The author managed to get his hands on the confidential photo and wrote a report on the Makkah agreement which turned into an exclusive news on the transfer of power in Sarawak.
Tok Nan and the media
Being a media practitioner during Adenan’s time as chief minister, it was a difficult and intimidating task when asked to get his reaction. The reason was, if the reporter was not ready, they will be caught off guard by the chief minister’s reactions.
He will ask on the question if unclear and more interestingly, would reply with a short yes or no answer without elaborating in detail. His strict tone will kill the question especially when new reporters are not able to follow up with another question.
That is his skill, which he obtained when he was a reporter himself during his younger years.
In his three years in power, Tok Nan managed to attract the attention of all Sarawakians, from all races and religions. His trademark ‘oohhhaaaa’ and ‘youyouuu’ popularised by him went viral.
Whenever the man started his speech, the people would reply to his ‘oohhhaaaa’ and ‘youyouuu’.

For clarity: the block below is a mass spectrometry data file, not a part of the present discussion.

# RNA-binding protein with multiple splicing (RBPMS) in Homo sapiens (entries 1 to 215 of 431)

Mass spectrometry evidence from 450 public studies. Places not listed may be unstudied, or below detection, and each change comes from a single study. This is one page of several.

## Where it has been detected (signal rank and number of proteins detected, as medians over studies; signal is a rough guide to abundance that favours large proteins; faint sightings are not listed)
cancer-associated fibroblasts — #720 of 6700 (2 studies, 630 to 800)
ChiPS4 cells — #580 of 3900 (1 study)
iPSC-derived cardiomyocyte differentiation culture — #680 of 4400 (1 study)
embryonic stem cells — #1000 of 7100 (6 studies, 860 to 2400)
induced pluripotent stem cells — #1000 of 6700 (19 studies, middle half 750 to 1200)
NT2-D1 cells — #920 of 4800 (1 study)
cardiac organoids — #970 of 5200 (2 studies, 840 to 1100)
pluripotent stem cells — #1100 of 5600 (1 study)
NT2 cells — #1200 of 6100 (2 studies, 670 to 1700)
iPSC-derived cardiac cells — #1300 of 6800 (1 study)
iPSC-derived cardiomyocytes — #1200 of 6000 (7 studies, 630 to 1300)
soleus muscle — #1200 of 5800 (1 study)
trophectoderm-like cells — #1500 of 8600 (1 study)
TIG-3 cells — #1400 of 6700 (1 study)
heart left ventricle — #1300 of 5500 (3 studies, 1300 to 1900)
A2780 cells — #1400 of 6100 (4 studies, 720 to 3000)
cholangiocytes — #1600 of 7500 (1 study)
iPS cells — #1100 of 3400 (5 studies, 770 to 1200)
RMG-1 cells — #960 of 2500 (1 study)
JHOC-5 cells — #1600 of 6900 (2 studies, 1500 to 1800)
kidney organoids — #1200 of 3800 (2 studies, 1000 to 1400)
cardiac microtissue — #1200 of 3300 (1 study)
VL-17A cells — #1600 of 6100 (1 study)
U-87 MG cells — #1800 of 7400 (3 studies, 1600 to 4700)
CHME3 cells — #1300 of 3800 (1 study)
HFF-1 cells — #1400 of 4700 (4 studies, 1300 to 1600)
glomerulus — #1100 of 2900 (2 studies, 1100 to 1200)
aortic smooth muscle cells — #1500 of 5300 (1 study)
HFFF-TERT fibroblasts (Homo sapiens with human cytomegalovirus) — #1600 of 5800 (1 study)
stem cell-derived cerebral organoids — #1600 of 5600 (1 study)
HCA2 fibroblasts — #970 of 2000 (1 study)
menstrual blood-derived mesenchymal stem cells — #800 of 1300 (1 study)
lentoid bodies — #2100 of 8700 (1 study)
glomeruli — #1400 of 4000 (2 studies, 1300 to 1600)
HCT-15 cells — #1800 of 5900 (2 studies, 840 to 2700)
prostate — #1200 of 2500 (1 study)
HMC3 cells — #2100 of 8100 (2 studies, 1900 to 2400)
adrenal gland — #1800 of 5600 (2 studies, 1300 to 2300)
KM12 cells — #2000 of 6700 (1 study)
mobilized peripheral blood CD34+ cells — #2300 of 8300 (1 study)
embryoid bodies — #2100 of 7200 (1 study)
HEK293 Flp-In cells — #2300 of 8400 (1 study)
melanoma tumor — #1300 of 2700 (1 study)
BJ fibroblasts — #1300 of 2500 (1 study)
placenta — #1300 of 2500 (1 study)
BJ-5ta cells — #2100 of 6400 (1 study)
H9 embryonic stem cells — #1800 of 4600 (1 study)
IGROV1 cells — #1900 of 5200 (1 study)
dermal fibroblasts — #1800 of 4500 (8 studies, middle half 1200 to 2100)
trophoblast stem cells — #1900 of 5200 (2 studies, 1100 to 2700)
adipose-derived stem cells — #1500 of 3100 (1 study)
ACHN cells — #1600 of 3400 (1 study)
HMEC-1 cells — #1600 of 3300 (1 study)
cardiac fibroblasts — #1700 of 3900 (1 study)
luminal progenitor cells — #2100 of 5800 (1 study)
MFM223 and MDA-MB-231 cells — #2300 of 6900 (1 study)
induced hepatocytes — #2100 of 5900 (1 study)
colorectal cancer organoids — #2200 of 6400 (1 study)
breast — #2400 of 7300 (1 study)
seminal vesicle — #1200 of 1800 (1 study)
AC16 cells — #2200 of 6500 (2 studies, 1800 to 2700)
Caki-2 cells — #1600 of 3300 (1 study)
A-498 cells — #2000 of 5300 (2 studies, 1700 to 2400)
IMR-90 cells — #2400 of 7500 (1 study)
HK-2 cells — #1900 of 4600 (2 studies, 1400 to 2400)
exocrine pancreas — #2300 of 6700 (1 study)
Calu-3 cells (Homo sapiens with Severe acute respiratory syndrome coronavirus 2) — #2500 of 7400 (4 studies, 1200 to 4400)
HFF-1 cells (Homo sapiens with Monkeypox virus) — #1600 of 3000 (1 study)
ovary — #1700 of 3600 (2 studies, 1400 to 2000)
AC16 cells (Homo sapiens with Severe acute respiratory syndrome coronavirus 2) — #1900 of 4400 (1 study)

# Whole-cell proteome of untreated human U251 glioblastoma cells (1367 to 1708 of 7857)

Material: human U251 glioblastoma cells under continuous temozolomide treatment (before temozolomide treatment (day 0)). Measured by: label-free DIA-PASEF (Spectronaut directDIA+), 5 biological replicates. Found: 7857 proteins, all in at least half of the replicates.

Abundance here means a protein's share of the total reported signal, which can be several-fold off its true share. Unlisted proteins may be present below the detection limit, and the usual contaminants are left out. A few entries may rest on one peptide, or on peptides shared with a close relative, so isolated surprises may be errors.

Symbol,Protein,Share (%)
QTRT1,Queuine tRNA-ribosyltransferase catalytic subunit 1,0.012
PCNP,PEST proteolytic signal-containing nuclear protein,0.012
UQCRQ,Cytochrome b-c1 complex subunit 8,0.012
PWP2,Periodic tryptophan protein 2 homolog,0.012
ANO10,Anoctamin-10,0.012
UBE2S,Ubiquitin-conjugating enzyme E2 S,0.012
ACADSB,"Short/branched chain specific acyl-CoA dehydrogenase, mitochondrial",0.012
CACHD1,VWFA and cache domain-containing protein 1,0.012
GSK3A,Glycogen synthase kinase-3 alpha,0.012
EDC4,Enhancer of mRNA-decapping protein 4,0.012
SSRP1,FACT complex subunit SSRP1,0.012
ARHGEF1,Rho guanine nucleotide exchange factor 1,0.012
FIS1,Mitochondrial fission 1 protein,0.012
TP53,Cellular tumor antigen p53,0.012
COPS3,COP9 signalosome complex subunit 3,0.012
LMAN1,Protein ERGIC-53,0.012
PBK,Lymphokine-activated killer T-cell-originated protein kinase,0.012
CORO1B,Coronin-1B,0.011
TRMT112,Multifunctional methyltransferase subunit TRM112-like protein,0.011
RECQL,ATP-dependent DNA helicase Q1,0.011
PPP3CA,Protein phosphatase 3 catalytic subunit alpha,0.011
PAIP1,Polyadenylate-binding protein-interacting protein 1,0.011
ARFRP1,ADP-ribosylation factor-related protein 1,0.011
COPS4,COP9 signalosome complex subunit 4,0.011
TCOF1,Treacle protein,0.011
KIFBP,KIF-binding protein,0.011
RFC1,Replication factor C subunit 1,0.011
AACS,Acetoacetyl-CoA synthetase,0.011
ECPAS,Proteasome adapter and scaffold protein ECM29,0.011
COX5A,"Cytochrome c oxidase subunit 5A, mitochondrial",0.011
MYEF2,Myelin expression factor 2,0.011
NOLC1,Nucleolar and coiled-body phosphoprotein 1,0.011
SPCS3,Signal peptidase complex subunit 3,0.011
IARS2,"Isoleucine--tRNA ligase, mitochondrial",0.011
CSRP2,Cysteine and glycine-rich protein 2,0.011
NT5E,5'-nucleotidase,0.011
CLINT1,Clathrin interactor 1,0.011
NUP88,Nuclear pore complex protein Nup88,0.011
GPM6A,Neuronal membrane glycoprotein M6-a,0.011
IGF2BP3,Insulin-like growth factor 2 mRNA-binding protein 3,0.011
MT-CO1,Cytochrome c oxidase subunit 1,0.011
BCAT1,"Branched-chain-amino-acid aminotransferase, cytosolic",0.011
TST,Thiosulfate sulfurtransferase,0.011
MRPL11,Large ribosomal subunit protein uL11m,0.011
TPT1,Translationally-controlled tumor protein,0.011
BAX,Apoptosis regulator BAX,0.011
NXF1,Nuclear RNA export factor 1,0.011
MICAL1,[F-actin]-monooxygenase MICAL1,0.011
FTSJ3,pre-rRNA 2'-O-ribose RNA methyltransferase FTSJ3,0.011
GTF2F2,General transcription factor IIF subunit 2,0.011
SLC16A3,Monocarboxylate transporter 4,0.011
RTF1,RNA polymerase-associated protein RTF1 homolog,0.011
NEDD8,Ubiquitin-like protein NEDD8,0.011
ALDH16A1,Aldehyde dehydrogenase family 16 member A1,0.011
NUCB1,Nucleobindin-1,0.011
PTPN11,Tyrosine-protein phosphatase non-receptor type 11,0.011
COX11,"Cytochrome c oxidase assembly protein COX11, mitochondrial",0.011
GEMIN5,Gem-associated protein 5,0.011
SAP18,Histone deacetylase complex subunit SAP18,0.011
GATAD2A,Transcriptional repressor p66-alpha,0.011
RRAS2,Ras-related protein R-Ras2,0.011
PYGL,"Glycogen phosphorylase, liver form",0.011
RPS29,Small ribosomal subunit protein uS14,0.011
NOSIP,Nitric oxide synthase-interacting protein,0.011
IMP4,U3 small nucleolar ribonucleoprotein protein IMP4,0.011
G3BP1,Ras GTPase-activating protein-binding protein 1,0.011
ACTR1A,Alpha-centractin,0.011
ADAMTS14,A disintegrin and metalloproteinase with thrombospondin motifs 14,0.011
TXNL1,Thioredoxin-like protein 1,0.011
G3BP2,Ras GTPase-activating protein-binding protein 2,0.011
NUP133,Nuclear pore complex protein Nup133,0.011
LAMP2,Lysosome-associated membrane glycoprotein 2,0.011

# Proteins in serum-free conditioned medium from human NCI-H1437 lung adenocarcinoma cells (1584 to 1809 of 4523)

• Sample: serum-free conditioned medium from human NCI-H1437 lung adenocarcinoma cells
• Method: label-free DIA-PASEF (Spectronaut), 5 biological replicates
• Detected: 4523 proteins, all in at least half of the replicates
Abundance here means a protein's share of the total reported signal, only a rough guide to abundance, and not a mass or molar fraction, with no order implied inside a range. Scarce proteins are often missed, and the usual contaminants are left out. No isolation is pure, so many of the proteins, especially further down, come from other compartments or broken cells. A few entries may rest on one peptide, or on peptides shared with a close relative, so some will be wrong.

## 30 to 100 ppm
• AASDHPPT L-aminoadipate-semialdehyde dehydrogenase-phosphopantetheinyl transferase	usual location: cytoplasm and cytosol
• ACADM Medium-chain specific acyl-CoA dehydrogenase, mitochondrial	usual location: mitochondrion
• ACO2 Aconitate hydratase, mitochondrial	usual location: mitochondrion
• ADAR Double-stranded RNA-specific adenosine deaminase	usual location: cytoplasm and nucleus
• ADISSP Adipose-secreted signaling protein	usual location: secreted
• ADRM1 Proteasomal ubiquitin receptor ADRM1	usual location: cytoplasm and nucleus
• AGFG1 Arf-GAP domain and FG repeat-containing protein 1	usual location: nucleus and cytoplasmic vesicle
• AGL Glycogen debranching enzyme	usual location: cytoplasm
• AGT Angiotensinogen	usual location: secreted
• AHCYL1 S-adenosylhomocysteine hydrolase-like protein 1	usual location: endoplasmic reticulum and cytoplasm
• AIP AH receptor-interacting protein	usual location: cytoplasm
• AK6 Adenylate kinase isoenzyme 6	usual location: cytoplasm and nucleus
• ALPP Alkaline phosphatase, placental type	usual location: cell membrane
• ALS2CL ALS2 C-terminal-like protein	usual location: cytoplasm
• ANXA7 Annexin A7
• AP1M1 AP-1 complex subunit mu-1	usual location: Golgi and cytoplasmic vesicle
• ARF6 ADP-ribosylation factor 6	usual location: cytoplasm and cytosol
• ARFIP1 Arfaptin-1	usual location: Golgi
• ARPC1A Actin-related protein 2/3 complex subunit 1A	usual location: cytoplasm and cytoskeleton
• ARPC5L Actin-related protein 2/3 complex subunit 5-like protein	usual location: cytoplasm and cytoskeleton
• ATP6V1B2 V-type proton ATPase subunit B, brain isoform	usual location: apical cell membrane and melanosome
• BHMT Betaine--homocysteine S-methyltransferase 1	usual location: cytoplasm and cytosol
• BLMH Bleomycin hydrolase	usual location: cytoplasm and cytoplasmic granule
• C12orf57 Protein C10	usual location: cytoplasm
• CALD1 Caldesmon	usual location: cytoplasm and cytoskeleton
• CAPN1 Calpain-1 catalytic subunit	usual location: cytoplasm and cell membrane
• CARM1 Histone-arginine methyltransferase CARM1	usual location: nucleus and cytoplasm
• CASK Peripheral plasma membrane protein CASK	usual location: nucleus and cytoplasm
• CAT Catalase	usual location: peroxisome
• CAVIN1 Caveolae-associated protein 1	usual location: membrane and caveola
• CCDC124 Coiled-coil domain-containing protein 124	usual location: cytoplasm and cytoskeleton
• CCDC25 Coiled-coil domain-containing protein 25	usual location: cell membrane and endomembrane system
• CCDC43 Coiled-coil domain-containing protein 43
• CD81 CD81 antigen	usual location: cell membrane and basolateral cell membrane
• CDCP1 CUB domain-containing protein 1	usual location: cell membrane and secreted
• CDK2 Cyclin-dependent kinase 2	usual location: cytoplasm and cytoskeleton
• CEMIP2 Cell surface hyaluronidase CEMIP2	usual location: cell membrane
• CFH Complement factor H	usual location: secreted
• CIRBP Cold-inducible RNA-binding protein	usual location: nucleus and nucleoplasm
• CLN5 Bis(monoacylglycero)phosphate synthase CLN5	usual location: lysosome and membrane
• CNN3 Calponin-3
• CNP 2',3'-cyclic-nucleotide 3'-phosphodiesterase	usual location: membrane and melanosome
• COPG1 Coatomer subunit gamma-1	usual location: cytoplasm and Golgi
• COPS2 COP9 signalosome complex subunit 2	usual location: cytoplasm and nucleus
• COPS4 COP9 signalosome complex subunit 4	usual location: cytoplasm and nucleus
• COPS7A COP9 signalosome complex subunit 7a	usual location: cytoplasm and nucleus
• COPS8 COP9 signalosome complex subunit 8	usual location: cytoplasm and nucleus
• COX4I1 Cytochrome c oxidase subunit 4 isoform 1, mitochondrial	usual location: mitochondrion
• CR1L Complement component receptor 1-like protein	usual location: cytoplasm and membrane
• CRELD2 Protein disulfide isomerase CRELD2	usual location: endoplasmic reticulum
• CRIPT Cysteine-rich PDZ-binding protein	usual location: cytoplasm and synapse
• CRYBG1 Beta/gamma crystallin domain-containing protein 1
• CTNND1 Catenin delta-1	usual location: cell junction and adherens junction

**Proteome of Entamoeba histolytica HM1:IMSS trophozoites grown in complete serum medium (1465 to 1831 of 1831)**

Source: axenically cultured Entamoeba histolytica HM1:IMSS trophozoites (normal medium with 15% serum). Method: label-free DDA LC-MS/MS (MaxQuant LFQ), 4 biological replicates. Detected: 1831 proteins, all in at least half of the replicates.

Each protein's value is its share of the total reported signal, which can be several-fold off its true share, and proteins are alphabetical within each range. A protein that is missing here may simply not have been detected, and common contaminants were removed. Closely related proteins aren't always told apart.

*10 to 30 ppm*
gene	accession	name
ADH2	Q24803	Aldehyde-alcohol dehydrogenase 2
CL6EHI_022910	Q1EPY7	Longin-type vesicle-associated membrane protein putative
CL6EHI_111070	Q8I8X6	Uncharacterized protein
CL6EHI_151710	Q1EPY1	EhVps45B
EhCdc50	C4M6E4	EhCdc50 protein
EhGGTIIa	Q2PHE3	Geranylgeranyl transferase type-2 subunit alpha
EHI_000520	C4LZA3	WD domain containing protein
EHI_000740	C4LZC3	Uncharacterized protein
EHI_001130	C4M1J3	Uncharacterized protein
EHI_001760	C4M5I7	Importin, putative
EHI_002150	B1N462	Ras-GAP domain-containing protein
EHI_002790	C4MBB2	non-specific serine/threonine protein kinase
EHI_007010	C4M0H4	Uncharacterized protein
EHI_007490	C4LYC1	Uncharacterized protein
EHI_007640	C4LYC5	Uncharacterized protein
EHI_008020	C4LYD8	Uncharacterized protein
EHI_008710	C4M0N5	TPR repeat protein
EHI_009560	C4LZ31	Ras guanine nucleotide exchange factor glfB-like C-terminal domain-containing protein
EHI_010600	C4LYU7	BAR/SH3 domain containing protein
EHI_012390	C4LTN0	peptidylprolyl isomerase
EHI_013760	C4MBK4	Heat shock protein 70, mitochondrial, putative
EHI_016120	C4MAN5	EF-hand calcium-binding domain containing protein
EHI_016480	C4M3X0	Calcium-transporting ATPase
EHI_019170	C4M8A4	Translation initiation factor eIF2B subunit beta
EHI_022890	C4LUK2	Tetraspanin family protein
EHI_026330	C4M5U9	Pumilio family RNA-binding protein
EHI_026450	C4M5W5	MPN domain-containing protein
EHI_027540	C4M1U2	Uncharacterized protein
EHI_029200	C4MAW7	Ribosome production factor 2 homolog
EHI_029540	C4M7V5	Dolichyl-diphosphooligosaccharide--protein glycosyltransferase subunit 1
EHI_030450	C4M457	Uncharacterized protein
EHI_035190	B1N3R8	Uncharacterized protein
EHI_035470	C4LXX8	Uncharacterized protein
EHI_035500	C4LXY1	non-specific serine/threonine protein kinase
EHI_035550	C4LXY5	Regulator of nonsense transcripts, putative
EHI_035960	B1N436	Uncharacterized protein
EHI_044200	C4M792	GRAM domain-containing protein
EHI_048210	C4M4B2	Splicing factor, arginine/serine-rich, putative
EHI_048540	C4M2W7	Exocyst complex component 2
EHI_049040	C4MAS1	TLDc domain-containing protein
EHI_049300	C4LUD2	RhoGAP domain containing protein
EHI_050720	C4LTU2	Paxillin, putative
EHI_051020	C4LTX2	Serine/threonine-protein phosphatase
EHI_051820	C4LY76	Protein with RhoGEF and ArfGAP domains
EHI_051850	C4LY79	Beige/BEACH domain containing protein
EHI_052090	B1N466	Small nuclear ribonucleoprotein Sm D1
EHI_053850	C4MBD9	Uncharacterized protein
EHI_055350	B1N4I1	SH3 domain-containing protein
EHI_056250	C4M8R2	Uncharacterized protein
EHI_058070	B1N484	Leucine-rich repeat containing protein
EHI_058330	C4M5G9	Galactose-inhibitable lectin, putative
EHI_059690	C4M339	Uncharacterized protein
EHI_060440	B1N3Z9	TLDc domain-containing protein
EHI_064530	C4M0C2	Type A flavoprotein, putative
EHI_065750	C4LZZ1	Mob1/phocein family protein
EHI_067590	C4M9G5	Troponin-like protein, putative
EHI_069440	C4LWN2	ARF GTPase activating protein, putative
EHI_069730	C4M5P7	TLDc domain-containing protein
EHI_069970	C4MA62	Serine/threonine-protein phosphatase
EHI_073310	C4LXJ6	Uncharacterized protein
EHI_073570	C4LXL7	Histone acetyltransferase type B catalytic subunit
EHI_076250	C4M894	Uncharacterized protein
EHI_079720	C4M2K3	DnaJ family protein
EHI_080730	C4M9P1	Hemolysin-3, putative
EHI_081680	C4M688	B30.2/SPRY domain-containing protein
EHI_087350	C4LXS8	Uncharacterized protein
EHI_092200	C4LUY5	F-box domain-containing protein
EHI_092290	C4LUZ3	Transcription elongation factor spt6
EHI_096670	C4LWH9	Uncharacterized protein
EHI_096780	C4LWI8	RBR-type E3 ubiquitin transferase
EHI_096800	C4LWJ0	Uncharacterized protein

Tok Nan also forged a reputation of not wanting to read the text-of-speech provided by the organisers. Most times, he would thank them for providing the text of his speech, but insisted that he is more comfortable speaking from the heart.
Tok jak jaku aku
Tok Nan was also popular with the phrase, ‘Tok jak jaku aku’ which meant ‘that’s all I have to say’ before ending his speech. He would often also discard the list of salutation provided by the organisers altogether.
He also liked to tell the odd joke in his speeches, sometimes making references to his wife, Jamilah. Tok Nan would also tell the anecdote of his life’s journey. To illustrate unity, he would tell how Sarawakians can sit, eat and find partners together.
He was also a strict and intimidating figure to civil servants when unhappy. With his faced soured, he was livid with the loss incurred by the state government due to illegal logging.
Not only did he warn the license holders who are logging illegally outside of their area, he also took stern action against the perpetrators. He also gave the ‘green light’ to MACC to take action against thieves of the state’s resources, be it civil servants or companies.
He also gave Forest Department officials a public dressing down at the time.
“Ada mata, buta; ada telinga, tuli, ada mulut — bisu” he remarked at the time and which he repeated during his winding up speech at the State Legislative Assembly (DUN) after that.